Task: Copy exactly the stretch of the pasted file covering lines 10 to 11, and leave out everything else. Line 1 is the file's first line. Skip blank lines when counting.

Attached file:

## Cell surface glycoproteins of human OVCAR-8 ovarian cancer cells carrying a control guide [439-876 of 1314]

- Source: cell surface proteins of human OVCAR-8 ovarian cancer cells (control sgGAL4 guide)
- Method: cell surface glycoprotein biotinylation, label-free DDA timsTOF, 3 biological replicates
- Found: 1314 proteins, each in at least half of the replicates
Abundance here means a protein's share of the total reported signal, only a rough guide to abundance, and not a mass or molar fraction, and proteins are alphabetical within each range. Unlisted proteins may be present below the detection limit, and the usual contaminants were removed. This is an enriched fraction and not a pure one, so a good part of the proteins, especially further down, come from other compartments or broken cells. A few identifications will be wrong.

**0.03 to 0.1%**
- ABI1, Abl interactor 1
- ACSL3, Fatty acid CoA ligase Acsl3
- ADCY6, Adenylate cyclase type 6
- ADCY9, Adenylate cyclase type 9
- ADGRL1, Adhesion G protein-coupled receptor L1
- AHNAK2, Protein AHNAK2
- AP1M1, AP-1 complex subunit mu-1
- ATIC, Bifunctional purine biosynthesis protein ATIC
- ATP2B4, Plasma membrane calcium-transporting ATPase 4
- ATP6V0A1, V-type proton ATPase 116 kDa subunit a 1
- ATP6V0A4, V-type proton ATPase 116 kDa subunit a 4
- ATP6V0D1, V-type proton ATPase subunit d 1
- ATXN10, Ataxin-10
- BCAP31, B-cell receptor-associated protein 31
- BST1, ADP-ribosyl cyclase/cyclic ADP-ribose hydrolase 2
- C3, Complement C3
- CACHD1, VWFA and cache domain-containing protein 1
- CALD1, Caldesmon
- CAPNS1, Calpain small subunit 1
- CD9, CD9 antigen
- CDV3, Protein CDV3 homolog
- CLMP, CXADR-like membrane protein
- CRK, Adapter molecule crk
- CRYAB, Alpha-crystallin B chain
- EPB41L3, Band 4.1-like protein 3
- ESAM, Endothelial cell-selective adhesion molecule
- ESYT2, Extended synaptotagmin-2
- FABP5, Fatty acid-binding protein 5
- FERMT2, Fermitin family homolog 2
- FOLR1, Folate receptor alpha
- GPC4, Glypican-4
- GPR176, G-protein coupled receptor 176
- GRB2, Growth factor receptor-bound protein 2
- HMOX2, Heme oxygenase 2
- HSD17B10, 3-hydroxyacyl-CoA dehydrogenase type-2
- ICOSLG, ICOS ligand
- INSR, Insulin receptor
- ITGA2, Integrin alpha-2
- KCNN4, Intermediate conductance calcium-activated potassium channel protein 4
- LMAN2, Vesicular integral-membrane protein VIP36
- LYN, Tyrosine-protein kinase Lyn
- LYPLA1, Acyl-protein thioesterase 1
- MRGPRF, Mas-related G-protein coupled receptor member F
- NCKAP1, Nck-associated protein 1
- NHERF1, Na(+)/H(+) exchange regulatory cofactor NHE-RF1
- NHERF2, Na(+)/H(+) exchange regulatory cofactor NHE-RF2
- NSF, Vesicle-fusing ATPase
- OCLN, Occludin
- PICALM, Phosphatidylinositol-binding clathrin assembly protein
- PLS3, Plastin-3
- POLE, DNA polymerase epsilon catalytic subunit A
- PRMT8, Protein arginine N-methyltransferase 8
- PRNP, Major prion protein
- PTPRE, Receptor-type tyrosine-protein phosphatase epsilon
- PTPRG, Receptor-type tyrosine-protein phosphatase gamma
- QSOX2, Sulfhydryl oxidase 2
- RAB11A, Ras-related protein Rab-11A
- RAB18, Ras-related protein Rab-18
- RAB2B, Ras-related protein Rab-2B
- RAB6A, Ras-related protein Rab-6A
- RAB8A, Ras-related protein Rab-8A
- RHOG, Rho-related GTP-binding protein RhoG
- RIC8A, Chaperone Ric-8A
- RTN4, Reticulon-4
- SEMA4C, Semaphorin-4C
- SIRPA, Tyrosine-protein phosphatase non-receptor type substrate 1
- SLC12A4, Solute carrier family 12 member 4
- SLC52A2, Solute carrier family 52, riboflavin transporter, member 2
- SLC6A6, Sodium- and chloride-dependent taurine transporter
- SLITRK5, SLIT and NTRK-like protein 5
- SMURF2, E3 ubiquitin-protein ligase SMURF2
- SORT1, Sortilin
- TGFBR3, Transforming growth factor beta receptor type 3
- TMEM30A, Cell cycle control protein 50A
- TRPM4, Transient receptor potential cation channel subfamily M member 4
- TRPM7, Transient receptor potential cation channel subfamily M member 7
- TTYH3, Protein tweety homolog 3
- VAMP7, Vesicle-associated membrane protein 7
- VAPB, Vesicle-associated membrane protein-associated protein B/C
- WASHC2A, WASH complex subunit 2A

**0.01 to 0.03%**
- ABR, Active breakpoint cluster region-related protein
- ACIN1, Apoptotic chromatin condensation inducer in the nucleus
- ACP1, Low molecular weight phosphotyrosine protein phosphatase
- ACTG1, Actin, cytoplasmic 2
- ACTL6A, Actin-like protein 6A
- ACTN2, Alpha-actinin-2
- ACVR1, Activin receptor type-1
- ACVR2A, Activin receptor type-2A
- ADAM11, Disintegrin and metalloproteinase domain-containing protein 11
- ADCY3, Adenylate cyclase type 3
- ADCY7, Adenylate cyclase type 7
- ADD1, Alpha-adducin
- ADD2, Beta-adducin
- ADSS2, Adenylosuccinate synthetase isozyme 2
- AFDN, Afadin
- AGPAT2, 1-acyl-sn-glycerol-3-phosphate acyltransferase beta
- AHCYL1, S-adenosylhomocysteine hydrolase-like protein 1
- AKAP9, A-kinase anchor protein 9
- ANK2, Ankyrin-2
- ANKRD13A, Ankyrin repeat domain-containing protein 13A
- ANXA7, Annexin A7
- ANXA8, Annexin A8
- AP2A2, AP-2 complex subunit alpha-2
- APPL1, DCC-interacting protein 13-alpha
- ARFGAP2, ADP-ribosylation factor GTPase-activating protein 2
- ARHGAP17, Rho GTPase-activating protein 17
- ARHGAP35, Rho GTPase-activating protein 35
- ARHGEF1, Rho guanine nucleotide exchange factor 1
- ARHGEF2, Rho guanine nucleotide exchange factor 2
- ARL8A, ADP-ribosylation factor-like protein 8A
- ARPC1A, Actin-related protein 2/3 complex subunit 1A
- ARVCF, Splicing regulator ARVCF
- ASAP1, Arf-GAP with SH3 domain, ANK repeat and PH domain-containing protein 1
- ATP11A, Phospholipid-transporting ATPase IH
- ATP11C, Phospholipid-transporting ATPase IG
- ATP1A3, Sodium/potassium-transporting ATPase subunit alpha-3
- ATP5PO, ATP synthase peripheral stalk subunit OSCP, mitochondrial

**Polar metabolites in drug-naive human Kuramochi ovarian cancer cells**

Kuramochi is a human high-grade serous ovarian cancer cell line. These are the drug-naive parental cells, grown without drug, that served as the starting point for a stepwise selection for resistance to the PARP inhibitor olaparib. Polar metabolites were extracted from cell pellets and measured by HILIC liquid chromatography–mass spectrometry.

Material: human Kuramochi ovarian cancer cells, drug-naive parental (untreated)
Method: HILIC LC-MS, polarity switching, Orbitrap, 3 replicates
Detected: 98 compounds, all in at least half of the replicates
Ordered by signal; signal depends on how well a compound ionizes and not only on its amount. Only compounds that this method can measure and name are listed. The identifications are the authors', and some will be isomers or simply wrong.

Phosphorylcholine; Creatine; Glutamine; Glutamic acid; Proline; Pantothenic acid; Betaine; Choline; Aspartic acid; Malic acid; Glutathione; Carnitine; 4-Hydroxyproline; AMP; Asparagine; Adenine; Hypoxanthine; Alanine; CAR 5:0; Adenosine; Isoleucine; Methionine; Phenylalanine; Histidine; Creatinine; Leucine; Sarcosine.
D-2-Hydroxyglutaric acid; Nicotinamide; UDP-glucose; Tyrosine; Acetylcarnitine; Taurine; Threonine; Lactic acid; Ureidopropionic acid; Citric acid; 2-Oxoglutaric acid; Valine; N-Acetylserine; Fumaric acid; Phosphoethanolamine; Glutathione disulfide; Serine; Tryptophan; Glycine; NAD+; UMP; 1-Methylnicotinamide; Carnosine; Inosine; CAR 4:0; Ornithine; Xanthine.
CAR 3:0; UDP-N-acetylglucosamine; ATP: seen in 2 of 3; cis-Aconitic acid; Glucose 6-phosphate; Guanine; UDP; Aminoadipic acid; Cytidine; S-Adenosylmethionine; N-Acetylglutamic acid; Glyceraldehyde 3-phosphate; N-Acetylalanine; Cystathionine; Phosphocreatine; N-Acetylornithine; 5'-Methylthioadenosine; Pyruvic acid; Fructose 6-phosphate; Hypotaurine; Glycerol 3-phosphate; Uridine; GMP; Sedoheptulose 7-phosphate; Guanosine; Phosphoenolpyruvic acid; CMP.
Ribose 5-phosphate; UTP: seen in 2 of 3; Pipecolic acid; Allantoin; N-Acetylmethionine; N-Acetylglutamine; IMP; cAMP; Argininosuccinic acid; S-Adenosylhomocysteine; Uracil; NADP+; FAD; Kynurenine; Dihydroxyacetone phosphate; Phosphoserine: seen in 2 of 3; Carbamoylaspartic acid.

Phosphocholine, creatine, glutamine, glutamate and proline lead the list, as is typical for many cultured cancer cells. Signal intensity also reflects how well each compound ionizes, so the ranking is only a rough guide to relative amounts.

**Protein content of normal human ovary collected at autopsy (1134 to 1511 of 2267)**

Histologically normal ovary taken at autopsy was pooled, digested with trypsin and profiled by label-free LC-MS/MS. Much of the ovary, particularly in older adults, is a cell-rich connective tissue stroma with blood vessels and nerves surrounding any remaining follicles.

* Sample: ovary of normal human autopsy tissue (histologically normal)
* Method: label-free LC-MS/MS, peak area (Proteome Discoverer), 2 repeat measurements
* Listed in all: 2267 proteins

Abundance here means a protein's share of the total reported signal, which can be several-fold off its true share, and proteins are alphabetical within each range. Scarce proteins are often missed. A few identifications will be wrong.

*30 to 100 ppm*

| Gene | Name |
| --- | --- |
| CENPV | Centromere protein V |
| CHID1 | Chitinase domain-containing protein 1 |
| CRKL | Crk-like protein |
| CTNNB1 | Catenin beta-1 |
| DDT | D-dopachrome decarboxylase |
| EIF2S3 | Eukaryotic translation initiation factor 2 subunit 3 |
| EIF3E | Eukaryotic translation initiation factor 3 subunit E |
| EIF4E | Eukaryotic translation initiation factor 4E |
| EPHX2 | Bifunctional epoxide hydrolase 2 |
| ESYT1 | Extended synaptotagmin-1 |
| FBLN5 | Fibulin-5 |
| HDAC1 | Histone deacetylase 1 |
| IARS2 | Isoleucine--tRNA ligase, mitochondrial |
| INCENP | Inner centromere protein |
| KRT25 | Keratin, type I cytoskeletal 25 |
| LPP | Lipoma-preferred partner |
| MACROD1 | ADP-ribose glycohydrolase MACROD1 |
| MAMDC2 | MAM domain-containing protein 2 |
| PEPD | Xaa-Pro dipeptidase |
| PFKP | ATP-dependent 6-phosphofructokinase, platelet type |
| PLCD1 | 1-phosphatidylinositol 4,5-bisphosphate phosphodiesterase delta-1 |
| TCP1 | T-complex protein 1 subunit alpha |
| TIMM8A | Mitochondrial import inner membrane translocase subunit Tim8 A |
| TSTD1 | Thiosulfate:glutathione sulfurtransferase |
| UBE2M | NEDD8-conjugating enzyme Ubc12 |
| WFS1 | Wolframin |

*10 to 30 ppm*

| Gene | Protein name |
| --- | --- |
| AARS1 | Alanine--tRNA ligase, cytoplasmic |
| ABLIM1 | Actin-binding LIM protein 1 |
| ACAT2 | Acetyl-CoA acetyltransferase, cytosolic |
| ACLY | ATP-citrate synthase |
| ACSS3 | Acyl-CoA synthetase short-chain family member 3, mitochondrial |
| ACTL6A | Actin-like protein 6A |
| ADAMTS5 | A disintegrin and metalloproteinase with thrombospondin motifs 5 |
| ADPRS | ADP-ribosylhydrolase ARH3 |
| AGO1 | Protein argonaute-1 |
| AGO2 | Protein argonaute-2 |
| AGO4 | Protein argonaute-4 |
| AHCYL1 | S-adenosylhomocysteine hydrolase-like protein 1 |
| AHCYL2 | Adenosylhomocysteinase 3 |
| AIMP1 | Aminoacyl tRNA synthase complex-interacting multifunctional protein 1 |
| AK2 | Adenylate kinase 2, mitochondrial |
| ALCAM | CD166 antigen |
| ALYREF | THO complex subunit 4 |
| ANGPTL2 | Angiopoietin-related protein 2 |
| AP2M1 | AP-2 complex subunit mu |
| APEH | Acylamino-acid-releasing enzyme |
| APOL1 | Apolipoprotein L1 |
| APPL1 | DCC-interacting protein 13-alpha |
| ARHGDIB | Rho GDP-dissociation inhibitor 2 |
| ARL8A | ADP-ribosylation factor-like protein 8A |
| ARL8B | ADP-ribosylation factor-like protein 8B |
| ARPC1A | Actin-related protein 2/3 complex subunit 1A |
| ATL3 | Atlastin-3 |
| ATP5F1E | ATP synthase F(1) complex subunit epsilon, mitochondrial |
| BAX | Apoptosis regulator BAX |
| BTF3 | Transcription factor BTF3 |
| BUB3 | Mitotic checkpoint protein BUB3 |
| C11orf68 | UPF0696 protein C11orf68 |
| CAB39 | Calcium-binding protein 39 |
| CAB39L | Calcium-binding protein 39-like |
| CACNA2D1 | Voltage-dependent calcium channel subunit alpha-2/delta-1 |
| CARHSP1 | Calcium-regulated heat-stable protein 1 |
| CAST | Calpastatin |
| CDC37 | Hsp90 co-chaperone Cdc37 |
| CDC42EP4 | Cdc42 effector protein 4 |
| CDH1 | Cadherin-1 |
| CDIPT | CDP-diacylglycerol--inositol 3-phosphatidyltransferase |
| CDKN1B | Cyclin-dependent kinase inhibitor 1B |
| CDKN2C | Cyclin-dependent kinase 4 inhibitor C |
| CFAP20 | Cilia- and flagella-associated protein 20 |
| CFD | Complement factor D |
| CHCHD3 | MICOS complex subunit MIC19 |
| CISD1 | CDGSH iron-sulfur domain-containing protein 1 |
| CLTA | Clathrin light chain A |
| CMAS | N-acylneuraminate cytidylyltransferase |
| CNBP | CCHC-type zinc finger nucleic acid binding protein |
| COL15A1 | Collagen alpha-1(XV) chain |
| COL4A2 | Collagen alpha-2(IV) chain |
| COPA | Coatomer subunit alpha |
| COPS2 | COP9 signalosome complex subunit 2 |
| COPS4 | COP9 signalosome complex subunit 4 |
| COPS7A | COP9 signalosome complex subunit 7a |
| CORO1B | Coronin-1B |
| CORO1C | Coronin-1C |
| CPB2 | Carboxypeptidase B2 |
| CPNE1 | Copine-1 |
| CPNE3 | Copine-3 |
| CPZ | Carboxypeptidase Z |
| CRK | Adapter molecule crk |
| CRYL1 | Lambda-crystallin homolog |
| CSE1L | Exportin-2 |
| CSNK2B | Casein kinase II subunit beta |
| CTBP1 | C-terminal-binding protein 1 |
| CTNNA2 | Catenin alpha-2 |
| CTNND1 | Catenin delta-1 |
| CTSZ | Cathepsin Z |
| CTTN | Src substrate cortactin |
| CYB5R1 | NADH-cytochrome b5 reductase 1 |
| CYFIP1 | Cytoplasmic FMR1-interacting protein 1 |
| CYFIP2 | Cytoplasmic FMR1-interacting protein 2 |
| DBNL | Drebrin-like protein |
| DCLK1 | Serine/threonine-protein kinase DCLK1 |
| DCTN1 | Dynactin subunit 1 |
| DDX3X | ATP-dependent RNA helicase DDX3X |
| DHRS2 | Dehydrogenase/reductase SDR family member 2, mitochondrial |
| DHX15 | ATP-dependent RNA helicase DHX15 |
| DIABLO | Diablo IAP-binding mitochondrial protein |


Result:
- ADCY9, Adenylate cyclase type 9
- ADGRL1, Adhesion G protein-coupled receptor L1